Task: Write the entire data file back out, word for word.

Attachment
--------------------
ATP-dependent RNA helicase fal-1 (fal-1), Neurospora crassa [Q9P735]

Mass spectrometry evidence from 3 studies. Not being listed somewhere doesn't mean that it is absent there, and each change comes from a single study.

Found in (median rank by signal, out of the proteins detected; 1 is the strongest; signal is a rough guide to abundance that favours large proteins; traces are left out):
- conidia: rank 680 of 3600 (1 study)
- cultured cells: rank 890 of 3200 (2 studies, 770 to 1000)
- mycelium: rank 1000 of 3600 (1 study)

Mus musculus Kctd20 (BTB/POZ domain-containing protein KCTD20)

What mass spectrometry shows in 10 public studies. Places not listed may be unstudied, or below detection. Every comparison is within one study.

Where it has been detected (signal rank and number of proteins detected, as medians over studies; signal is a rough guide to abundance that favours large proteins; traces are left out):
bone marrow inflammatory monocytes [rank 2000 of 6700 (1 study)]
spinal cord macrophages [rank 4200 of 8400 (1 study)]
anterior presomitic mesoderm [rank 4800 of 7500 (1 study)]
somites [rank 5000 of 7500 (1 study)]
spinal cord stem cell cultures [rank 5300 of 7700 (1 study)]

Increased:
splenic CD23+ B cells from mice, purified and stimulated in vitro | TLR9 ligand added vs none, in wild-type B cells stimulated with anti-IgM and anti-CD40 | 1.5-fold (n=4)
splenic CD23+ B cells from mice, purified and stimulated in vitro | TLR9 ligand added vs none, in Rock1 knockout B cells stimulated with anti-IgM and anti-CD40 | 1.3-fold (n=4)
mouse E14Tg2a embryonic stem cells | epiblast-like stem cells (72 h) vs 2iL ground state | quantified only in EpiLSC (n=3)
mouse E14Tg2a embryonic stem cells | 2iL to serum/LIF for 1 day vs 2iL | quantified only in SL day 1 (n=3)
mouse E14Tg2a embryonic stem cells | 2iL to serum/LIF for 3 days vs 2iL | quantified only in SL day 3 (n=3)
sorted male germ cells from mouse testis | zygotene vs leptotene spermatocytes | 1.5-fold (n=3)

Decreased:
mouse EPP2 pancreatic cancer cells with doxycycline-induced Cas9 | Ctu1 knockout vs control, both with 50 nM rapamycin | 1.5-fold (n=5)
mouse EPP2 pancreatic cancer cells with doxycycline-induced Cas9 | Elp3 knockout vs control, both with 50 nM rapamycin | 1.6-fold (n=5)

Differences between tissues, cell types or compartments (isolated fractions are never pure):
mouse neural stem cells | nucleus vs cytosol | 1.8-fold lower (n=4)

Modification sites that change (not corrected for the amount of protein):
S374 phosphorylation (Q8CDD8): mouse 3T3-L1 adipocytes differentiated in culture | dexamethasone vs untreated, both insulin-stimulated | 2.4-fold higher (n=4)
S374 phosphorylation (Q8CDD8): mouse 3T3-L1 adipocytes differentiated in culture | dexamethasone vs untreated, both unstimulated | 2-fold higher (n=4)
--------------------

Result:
ATP-dependent RNA helicase fal-1 (fal-1), Neurospora crassa [Q9P735]

Mass spectrometry evidence from 3 studies. Not being listed somewhere doesn't mean that it is absent there, and each change comes from a single study.

Found in (median rank by signal, out of the proteins detected; 1 is the strongest; signal is a rough guide to abundance that favours large proteins; traces are left out):
- conidia: rank 680 of 3600 (1 study)
- cultured cells: rank 890 of 3200 (2 studies, 770 to 1000)
- mycelium: rank 1000 of 3600 (1 study)

Mus musculus Kctd20 (BTB/POZ domain-containing protein KCTD20)

What mass spectrometry shows in 10 public studies. Places not listed may be unstudied, or below detection. Every comparison is within one study.

Where it has been detected (signal rank and number of proteins detected, as medians over studies; signal is a rough guide to abundance that favours large proteins; traces are left out):
bone marrow inflammatory monocytes [rank 2000 of 6700 (1 study)]
spinal cord macrophages [rank 4200 of 8400 (1 study)]
anterior presomitic mesoderm [rank 4800 of 7500 (1 study)]
somites [rank 5000 of 7500 (1 study)]
spinal cord stem cell cultures [rank 5300 of 7700 (1 study)]

Increased:
splenic CD23+ B cells from mice, purified and stimulated in vitro | TLR9 ligand added vs none, in wild-type B cells stimulated with anti-IgM and anti-CD40 | 1.5-fold (n=4)
splenic CD23+ B cells from mice, purified and stimulated in vitro | TLR9 ligand added vs none, in Rock1 knockout B cells stimulated with anti-IgM and anti-CD40 | 1.3-fold (n=4)
mouse E14Tg2a embryonic stem cells | epiblast-like stem cells (72 h) vs 2iL ground state | quantified only in EpiLSC (n=3)
mouse E14Tg2a embryonic stem cells | 2iL to serum/LIF for 1 day vs 2iL | quantified only in SL day 1 (n=3)
mouse E14Tg2a embryonic stem cells | 2iL to serum/LIF for 3 days vs 2iL | quantified only in SL day 3 (n=3)
sorted male germ cells from mouse testis | zygotene vs leptotene spermatocytes | 1.5-fold (n=3)

Decreased:
mouse EPP2 pancreatic cancer cells with doxycycline-induced Cas9 | Ctu1 knockout vs control, both with 50 nM rapamycin | 1.5-fold (n=5)
mouse EPP2 pancreatic cancer cells with doxycycline-induced Cas9 | Elp3 knockout vs control, both with 50 nM rapamycin | 1.6-fold (n=5)

Differences between tissues, cell types or compartments (isolated fractions are never pure):
mouse neural stem cells | nucleus vs cytosol | 1.8-fold lower (n=4)

Modification sites that change (not corrected for the amount of protein):
S374 phosphorylation (Q8CDD8): mouse 3T3-L1 adipocytes differentiated in culture | dexamethasone vs untreated, both insulin-stimulated | 2.4-fold higher (n=4)
S374 phosphorylation (Q8CDD8): mouse 3T3-L1 adipocytes differentiated in culture | dexamethasone vs untreated, both unstimulated | 2-fold higher (n=4)